Feed your children warning after large numbers of hungry school pupils revealed

Pupils from Hillside Primary School enjoying the breakfast club.

Pupils from Hillside Primary School enjoying the breakfast club. Picture: RACHEL EDGE - Credit: Rachel Edge

Parents have been warned to make sure their children are well fed after figures revealed nearly a fifth of Suffolk pupils struggle to concentrate at school due to hunger.

Graham White from Suffolk NEU

Graham White from Suffolk NEU - Credit: Archant

Research by Kellogg's found that about one in five teachers had reported pupils finding it hard to keep going in lessons, with one in nine youngsters going to school without a bite to eat.

The cereal brand, which questioned 450 people in Suffolk as part of the survey, found one in six children do not eat breakfast.

Teachers and education campaigners in Suffolk said that they were not shocked by the figures in financially difficult times.

However they said there were several ways mums and dads could ensure their children are not going to school on an empty stomach.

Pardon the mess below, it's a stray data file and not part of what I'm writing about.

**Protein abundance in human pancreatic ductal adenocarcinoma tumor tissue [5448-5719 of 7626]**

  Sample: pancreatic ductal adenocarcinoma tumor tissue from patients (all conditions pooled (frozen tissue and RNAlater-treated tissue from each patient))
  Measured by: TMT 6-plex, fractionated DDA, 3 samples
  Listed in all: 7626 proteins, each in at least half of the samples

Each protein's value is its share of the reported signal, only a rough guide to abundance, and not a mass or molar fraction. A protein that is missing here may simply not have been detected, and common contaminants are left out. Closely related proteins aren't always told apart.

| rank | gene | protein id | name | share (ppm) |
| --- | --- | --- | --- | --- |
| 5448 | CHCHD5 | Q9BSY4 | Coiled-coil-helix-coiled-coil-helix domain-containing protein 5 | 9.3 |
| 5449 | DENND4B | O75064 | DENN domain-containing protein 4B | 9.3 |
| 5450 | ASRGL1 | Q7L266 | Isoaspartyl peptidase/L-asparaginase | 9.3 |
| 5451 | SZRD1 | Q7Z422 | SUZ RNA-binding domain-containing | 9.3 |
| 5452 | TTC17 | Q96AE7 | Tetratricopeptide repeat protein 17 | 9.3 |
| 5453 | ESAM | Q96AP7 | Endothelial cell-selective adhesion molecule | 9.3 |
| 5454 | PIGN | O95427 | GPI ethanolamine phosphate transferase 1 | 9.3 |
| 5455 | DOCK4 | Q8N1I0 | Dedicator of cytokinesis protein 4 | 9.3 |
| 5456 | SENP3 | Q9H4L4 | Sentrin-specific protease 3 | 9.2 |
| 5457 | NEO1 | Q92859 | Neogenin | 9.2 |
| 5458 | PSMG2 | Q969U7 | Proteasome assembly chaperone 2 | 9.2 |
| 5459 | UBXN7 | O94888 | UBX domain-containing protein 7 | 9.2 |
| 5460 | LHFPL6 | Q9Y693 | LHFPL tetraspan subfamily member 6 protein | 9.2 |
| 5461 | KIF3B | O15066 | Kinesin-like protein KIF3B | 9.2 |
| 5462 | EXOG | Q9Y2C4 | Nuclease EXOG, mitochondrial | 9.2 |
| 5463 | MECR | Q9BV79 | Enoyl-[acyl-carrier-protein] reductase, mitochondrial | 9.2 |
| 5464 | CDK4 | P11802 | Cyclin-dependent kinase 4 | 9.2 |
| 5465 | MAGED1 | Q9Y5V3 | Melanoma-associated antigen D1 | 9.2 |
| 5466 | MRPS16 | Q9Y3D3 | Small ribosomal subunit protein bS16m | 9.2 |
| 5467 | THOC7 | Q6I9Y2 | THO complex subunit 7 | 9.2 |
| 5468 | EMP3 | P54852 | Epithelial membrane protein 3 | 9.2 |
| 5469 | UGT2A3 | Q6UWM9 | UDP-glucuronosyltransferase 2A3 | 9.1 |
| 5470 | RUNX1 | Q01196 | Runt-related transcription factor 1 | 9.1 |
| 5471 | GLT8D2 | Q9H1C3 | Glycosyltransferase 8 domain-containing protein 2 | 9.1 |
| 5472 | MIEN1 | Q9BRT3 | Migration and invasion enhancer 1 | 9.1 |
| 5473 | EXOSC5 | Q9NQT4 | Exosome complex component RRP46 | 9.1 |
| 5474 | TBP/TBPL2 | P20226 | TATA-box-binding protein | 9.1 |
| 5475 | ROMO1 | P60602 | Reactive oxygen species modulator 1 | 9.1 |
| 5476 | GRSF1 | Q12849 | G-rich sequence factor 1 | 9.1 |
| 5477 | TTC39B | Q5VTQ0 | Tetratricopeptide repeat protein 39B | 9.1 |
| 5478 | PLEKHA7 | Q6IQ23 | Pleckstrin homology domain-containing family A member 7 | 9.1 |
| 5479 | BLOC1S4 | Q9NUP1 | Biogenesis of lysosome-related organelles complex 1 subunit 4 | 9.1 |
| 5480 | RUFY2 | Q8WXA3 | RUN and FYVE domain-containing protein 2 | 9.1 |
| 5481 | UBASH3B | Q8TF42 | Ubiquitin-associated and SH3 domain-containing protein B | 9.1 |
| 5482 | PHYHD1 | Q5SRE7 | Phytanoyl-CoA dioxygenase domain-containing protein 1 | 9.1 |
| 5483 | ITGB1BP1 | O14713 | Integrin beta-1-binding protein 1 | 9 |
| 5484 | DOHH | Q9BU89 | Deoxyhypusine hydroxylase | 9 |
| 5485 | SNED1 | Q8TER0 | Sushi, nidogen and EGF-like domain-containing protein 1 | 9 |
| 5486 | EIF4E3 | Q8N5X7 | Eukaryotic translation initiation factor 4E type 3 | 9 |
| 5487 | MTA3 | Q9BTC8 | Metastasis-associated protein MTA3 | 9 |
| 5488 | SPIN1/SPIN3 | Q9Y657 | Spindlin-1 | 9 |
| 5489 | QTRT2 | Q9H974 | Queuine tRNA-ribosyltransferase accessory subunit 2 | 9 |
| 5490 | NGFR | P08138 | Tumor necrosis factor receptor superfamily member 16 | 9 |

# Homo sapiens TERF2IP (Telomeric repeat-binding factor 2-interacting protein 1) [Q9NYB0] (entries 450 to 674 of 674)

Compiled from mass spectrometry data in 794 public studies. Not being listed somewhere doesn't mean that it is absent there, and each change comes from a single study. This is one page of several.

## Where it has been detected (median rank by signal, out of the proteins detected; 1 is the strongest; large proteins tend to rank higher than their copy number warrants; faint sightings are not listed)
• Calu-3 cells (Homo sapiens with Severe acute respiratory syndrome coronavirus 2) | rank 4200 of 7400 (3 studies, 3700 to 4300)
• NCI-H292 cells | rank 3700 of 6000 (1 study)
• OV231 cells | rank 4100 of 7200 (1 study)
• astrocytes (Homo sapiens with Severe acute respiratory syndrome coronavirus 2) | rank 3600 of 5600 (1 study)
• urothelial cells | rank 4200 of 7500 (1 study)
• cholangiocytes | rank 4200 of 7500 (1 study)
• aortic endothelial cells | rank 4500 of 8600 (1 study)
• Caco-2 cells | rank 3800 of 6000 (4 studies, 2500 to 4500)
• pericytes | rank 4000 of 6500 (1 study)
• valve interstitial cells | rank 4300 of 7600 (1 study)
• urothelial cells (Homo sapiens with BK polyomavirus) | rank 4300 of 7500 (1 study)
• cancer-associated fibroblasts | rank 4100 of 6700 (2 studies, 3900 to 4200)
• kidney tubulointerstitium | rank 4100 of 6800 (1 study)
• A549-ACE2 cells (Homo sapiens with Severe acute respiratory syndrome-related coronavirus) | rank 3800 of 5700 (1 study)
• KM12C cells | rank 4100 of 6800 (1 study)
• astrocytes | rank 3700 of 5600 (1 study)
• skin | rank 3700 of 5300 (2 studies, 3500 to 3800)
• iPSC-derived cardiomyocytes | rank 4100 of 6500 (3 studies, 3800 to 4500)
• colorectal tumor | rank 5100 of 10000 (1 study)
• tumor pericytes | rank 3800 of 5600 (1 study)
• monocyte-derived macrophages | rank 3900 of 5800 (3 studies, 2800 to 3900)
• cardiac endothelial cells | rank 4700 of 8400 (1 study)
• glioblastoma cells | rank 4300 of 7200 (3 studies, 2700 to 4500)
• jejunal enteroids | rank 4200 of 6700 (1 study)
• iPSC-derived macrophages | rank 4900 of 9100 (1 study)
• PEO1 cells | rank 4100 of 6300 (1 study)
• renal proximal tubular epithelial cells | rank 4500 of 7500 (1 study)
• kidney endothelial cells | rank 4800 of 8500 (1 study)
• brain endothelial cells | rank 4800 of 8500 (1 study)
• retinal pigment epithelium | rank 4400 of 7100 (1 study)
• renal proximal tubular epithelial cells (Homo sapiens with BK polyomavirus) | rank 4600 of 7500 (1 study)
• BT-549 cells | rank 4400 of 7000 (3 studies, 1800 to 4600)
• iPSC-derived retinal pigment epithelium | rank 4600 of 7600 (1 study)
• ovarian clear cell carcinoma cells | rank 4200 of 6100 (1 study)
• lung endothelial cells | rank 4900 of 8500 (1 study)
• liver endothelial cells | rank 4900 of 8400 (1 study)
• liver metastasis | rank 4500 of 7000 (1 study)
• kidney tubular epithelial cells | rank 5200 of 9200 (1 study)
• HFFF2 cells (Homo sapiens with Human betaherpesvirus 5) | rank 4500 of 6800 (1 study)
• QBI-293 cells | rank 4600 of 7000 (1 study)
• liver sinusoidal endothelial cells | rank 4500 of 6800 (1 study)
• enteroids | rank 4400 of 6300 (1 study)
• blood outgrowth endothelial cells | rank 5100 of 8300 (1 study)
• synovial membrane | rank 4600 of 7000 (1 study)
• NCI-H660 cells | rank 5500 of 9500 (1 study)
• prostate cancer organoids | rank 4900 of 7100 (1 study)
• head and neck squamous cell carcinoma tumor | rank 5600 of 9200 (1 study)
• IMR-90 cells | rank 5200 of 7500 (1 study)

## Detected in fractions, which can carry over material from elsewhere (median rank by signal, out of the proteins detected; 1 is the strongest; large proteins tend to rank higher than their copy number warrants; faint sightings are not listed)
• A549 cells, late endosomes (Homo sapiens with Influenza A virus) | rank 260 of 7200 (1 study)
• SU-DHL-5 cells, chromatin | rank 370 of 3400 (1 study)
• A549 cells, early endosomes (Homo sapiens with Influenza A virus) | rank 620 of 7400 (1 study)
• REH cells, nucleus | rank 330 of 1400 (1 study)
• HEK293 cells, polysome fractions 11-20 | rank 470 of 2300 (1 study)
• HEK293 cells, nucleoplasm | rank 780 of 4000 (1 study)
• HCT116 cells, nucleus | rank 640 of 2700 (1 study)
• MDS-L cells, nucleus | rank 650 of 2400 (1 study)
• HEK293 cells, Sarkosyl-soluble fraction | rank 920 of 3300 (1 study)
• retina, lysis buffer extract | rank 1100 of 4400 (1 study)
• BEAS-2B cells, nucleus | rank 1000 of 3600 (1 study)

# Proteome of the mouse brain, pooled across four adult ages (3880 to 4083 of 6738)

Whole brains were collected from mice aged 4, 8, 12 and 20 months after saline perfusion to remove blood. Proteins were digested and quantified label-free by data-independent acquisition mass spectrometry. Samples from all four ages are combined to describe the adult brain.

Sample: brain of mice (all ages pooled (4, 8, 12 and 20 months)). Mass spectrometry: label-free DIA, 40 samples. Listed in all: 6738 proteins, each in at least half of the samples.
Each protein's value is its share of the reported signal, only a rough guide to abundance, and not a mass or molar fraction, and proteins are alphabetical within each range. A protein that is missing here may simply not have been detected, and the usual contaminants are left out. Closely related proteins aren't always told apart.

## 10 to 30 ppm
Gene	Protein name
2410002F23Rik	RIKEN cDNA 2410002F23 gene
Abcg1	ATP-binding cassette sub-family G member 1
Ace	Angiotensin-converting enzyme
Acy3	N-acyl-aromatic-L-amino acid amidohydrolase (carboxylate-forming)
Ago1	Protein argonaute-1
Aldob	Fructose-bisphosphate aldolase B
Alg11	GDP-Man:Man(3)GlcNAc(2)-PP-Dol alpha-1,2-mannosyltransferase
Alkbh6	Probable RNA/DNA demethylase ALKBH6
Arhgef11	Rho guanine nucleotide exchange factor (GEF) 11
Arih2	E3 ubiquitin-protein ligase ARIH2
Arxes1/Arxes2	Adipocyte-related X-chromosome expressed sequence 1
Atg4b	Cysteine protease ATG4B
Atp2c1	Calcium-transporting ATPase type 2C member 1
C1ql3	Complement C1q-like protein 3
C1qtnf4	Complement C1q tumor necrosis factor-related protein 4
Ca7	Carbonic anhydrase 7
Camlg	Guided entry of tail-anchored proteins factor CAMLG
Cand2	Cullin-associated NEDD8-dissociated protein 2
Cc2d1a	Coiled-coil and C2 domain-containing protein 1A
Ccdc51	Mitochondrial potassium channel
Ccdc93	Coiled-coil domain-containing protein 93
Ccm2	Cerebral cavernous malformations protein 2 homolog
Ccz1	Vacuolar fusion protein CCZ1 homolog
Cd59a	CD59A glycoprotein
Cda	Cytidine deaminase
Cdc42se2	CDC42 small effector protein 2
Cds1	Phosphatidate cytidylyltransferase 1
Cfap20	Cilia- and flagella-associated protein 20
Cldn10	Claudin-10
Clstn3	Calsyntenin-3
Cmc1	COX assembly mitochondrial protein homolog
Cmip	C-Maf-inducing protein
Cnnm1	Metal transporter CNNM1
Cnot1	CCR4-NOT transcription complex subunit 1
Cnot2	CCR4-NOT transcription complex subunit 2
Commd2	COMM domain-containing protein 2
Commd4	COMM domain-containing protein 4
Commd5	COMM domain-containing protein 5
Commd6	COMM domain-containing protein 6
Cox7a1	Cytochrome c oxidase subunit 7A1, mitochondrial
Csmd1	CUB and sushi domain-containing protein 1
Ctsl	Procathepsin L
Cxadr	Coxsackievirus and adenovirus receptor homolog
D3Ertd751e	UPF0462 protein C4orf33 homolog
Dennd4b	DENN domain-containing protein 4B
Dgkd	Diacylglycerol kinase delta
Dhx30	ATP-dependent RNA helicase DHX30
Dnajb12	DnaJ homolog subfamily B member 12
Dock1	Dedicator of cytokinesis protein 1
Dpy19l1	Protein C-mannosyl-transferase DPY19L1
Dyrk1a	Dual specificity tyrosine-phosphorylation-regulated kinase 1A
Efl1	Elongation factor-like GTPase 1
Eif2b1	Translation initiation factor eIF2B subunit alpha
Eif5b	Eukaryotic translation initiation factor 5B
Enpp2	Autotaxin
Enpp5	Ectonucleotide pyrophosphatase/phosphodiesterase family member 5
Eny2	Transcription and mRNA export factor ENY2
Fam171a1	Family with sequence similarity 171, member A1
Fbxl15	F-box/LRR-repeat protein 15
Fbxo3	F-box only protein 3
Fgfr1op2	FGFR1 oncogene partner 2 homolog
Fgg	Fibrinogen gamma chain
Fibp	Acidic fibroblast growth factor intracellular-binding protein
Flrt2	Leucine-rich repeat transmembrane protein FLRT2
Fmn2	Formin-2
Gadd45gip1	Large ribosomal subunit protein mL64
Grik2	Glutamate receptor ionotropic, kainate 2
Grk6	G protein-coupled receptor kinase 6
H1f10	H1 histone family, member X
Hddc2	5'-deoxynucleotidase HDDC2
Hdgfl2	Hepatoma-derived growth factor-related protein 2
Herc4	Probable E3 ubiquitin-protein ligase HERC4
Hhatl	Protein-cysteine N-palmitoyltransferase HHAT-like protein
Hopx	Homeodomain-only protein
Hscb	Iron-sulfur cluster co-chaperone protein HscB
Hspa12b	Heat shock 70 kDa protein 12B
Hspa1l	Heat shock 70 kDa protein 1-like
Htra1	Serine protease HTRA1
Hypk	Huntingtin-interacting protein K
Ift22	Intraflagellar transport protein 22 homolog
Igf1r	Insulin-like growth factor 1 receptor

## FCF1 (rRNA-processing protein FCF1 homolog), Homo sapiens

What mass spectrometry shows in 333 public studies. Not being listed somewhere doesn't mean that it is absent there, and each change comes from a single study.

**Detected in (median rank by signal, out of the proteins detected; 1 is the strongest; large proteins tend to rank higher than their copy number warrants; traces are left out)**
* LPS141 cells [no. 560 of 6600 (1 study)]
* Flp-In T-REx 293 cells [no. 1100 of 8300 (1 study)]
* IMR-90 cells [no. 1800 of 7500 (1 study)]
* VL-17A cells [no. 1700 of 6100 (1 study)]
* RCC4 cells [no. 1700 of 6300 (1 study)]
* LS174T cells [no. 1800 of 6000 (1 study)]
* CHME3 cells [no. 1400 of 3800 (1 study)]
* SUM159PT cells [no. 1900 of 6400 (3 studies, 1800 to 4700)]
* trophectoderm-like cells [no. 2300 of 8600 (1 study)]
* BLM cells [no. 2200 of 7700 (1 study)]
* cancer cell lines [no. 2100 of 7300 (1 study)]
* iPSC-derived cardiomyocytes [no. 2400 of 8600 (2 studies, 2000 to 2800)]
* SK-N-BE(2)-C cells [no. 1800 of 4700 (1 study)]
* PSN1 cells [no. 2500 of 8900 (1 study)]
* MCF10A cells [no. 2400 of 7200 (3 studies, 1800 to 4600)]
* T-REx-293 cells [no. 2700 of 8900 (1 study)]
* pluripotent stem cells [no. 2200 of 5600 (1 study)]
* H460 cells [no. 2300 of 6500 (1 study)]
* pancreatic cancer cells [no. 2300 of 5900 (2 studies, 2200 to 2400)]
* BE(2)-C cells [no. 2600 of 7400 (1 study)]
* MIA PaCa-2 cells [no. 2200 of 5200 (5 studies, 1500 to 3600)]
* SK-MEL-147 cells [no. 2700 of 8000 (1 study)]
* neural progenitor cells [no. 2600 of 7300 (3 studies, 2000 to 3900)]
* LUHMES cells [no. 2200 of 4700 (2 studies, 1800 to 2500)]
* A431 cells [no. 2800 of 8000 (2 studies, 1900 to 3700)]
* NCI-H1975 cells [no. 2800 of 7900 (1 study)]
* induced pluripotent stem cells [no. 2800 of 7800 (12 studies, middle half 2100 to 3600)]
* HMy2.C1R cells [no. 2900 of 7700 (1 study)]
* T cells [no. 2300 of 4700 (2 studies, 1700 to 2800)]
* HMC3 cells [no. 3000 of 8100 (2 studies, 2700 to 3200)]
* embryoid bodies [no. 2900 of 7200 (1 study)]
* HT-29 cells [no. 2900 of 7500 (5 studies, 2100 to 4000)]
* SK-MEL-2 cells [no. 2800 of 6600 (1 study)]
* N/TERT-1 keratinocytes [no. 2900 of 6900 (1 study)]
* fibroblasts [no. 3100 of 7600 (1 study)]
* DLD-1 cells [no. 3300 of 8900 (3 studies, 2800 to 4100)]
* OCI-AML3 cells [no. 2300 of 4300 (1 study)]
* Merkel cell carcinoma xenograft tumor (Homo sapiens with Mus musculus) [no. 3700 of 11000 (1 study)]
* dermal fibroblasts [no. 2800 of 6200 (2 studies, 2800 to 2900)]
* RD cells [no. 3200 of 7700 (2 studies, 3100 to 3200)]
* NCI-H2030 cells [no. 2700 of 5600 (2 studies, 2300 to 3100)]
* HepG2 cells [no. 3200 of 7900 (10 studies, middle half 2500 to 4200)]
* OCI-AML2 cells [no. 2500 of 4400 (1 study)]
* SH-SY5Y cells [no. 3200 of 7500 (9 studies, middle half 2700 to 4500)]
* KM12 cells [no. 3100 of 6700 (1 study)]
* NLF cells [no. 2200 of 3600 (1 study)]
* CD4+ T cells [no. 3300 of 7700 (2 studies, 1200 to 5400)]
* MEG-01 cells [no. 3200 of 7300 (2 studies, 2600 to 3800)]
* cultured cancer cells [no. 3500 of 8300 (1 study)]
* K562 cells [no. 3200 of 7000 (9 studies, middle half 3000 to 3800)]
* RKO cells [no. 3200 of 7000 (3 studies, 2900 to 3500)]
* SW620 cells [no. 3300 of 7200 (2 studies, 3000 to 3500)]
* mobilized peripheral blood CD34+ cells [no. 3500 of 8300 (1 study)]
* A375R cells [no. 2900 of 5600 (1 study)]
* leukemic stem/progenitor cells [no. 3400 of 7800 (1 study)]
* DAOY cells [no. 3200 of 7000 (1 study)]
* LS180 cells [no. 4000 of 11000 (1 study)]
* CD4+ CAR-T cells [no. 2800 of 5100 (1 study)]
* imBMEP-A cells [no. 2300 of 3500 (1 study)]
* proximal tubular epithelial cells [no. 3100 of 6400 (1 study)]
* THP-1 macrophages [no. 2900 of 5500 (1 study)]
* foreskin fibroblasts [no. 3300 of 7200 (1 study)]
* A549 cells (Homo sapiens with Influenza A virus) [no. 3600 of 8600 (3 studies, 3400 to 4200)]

Graham White, from the Suffolk branch of the National Education Union, said: "I'm surprised the number of children going to school hungry is so high, but really I can't say I'm shocked.

"It says a lot about the time we are living in, unfortunately. This isn't a case of parents just dropping their children off before work.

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"More needs to be done at a national level to help low-income families. This isn't simply a Suffolk issue."

Lee Abbott, headteacher of Hillside Primary in Ipswich, which runs a successful free breakfast club for all pupils, said: "Unfortunately, I'm not shocked by these figures at all.

"If children are hungry, it is very difficult for them to concentrate. It would be great if every child could start the day fed and well-nourished, and it doesn't matter if that is provided by their school or their family."

Mr Abbott did add however that it was too simple to generalise the issue coming down to low-incomes, adding families' work lives can mean children miss out on morning mealtime, extending the need for more breakfast clubs.

A spokesman for Suffolk County Council added: "Breakfast has long been recognised as the most important meal of the day and evidence shows that a healthy breakfast is linked to better health, concentration and behaviour in children.

"In Suffolk the majority of our schools choose to offer a breakfast club provision. As well as offering a healthy breakfast, clubs offer supervised play and social time in the morning preparing pupils for the day ahead and improving punctuality and attendance."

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